#36
I don't think he is very offensive minded with his footwork either. Seems content to sit behind baseline (occasionally moving up onto the baseline) and trying to hit forehands with as much spin as possible.

Would probably beat me, but at a higher level of play I think he sacrifices too much court positioning. But I dunno. I haven't played matches in a long time. My last time playing a 4.0 singles match was against some junk baller who ended up outlasting me. I'm also a bit careless as I tend to stay on on the baseline too much or come forward to net at not so great times.
I watched the video again, and his doubles match that popped up after. I think both of the singles players are good players ... sometimes that gets lost in the comments.

This would be the better way to make my comment about white shorts guy (I would use his name instead if I knew it):

I think he has better strokes than me, but I think I would have made his opponent do more running. That should work the opposite. He has put away pace (both hit a couple) on his fh without much opening, a luxury I never had. Players like me had to construct points, and in my case, force the issue at the net. I play very little net now, so I would think in terms of working the point side to side, lots of dtl, bh slice dtl and short, some drop shots to create the opening (ground stroke or pass, occasional topspin lob off fh side after drawing in with drop shot).

Man ... life was easier when the net was closer. :D That's the thing, don't waste your net rushing years. :p
 

ChaelAZ

Hall of Fame
#37
flex leagues are ALWAYS folks playing up...
I wish. I hadn't played Flex in years but need to test out the ol' body, so signed up for what is supposed to be a mix of 3.5 and 4.0ish players. Played my first Tuesday and he was talking about he was a past high school and college player, so I thought he was sandbagging. But yeah...I won 6/0 6/0 in 48 minutes. Kinda disappointed and hoping the next 10 matches will be better! Now this guy was self-rating at 4.0 based on playing a bunch of older guys at his local club, so not really a good indicator overall.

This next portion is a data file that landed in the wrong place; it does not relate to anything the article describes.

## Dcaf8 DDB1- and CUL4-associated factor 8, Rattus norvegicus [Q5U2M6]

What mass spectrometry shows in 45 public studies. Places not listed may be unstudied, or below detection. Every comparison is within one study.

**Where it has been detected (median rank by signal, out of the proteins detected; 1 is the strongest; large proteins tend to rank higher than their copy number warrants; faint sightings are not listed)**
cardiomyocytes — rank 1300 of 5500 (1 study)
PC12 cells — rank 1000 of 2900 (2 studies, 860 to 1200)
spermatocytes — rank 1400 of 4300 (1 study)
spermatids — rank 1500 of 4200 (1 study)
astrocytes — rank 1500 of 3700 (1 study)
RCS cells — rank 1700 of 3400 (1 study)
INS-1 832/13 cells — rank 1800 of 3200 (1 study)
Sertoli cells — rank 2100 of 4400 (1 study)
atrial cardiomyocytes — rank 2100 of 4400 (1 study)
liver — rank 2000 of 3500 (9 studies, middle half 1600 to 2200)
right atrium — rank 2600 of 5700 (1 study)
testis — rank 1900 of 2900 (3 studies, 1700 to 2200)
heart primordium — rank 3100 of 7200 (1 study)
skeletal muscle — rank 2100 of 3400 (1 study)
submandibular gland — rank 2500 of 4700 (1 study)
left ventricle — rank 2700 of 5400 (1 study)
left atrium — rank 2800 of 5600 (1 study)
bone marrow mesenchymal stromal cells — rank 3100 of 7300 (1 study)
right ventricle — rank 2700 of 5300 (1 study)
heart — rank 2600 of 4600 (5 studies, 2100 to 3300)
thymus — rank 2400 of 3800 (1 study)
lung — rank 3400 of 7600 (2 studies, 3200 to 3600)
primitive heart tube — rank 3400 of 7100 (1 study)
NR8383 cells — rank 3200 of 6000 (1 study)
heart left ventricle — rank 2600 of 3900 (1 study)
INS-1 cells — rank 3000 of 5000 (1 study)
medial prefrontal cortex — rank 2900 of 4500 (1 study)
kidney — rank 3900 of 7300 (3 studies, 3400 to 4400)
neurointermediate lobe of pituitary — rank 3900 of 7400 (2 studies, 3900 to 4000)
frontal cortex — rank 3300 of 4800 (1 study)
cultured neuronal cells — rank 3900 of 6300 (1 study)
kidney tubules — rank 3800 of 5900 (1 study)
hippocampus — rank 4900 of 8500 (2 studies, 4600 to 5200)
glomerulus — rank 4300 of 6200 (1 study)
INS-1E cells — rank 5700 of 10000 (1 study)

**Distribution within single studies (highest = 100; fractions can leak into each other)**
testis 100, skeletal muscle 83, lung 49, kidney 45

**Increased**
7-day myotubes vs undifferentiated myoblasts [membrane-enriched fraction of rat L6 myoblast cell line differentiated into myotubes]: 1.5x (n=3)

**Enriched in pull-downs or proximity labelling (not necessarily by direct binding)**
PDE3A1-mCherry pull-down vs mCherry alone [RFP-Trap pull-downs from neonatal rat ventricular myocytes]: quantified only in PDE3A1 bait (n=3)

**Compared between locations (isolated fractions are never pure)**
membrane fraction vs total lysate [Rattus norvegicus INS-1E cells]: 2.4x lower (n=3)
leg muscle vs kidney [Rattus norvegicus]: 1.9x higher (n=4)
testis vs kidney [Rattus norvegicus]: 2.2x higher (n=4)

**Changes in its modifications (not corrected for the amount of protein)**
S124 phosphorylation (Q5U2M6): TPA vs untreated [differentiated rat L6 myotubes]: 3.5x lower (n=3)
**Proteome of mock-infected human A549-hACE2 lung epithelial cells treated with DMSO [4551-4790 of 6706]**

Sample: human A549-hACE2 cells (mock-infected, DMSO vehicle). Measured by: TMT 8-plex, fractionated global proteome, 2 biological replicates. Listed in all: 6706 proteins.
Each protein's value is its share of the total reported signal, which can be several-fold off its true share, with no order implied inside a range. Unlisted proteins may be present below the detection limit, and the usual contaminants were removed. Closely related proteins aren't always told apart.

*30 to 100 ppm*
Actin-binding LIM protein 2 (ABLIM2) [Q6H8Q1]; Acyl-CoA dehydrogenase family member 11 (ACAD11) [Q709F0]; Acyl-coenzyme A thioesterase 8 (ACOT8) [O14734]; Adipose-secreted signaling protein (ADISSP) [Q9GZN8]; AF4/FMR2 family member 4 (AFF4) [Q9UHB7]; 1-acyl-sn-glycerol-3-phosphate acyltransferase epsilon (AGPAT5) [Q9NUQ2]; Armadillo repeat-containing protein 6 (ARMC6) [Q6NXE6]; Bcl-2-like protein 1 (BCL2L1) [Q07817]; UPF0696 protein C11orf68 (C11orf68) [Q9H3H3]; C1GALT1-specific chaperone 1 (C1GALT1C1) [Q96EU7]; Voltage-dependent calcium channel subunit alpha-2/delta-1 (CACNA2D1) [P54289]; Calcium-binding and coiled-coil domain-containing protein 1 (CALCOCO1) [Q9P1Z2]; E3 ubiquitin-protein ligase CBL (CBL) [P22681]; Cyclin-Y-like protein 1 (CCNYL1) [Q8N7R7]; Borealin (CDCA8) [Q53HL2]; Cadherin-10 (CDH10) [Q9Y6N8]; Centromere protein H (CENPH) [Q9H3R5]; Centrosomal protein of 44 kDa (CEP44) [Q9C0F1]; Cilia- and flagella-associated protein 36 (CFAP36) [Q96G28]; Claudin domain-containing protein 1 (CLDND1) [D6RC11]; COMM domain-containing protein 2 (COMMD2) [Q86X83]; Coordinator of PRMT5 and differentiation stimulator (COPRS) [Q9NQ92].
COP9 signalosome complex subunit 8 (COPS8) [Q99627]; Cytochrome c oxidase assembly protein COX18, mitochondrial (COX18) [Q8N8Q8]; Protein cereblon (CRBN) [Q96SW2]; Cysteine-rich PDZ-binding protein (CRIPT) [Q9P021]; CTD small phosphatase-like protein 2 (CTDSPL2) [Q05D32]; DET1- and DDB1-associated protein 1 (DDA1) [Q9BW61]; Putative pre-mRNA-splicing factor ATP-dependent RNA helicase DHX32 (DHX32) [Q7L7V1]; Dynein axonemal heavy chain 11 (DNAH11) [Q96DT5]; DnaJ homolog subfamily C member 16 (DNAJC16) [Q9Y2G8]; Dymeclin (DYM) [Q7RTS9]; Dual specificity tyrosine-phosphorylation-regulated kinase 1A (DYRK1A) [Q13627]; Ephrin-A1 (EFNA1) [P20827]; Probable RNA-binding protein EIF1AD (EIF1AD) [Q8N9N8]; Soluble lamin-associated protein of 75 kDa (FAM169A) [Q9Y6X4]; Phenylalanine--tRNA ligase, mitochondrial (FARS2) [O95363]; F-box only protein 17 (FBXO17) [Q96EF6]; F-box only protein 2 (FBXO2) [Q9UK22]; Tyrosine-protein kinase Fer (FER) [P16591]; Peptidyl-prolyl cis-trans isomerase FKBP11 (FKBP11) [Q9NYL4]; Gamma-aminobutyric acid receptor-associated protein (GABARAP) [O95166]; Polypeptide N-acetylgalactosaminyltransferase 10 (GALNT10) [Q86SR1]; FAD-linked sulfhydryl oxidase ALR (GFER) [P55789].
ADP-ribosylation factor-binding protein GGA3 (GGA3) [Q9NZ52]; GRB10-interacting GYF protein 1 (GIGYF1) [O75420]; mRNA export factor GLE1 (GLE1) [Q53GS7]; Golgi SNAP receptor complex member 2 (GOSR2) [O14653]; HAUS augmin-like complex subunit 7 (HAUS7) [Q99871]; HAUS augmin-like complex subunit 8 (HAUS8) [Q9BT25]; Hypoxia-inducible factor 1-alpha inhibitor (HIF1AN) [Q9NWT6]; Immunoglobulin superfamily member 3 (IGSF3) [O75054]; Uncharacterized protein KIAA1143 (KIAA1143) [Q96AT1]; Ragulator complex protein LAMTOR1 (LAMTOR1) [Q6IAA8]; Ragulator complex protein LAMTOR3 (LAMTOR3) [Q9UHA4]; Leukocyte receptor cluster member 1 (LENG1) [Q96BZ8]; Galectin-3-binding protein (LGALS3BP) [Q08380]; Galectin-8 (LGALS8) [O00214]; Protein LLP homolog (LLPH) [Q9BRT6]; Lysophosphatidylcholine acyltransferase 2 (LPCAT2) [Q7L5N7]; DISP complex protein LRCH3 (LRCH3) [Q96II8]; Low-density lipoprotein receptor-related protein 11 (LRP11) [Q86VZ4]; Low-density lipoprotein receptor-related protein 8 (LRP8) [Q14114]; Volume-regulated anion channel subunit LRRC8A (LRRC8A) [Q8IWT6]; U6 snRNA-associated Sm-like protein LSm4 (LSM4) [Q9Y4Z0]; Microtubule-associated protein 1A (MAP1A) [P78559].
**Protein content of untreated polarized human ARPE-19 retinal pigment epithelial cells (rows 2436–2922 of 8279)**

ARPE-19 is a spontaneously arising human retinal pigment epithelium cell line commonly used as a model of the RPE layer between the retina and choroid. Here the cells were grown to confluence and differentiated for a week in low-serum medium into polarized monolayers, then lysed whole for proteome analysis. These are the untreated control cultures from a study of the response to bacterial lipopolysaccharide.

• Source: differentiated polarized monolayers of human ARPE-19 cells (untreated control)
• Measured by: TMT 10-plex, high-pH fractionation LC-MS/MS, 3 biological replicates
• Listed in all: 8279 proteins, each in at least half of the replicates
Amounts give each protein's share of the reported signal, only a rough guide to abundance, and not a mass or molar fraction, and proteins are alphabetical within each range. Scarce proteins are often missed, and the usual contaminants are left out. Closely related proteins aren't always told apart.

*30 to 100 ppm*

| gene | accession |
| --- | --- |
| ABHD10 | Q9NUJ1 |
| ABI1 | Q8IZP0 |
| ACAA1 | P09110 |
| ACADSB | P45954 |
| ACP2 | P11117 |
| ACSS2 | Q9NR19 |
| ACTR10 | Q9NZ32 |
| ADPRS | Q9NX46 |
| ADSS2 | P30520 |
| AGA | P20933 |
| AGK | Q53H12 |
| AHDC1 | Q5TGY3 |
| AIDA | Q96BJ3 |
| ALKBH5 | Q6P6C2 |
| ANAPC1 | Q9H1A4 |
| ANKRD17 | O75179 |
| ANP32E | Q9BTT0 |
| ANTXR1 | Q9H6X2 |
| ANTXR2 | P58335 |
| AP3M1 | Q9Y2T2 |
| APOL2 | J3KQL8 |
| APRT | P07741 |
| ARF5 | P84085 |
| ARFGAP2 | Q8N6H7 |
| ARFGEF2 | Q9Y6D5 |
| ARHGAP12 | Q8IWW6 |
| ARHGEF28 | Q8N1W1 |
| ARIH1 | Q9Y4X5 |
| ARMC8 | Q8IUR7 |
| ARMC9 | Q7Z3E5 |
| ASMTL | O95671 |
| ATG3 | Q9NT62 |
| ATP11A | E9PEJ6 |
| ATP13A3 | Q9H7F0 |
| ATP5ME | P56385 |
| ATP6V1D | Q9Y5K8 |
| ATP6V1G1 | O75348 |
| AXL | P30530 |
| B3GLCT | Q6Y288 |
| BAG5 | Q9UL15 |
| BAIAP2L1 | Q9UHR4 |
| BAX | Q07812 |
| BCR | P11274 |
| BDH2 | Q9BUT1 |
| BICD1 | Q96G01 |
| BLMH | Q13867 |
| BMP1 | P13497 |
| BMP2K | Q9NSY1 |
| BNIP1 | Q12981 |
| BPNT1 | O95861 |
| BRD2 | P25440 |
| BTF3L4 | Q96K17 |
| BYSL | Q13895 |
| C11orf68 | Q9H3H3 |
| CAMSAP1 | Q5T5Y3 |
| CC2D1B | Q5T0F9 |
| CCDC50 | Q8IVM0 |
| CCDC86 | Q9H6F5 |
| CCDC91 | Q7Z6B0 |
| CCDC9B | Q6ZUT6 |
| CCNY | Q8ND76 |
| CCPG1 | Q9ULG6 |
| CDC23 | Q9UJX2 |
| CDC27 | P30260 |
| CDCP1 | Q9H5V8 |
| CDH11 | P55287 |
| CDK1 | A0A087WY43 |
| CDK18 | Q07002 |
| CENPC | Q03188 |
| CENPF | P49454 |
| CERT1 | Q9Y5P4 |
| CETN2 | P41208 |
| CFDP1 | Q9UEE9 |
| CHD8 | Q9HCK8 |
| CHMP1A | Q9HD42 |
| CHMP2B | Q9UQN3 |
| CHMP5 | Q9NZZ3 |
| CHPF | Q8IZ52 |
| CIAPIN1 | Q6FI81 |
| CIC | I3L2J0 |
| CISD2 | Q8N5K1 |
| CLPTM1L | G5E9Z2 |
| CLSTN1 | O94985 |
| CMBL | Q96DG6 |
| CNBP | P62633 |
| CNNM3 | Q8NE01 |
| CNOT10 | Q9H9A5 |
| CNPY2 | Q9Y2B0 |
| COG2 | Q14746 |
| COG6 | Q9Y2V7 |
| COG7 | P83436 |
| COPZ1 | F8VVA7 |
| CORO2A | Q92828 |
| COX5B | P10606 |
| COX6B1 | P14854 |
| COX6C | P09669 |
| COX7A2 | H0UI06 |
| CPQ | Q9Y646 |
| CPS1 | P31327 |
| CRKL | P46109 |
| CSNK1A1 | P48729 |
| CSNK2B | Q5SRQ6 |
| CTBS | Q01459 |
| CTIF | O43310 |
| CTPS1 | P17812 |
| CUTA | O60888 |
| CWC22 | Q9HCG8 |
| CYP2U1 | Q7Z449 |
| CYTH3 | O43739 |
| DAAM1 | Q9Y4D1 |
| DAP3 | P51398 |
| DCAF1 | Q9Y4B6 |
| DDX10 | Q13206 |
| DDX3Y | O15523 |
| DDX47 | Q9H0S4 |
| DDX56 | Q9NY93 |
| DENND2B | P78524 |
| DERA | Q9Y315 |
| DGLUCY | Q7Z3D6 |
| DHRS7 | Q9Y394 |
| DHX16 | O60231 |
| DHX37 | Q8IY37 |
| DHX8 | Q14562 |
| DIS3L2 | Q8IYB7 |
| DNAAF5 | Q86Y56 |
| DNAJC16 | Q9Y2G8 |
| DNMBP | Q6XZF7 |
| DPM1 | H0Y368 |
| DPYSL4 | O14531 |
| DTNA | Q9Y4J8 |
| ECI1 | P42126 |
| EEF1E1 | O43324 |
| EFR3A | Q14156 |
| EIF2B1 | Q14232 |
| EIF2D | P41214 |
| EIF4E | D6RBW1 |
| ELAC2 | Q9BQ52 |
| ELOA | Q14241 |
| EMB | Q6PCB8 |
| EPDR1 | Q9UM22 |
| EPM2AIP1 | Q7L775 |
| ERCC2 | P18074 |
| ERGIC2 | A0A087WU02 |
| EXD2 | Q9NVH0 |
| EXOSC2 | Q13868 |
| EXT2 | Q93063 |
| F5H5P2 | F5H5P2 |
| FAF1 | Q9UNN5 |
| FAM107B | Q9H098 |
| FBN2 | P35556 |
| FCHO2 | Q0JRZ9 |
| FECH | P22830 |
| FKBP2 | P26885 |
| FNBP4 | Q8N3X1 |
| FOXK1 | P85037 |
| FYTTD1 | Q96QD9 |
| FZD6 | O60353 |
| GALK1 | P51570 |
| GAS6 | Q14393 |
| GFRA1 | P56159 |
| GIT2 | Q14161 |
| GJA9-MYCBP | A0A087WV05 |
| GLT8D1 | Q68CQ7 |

But yeah, the way people state their own rating is wierd, but NTRP stats are usually a decent indicator of things, save for injuries, people's first season or two and such.
 
#38
OP IS right about NTRPs being relatively "stuffed together". A 0.5 difference on NTRP could literally translate to up to a 2.5 difference on UTR. That is an astonishingly huge difference! More than a 1.0 difference on UTR means that a match between those two players is already likely to not be competitive.

This is a table that illustrates the relationship between UTR and NTRP:
This chart is not even close to being correct. Utr has a chart that is similar to my personal experience with adult players and all the junior players my son and I know.

4.5-5.0 adult singles ntrp is similar to junior utr 8 to 9.x The chart on utr website is best for comparison.
 
#39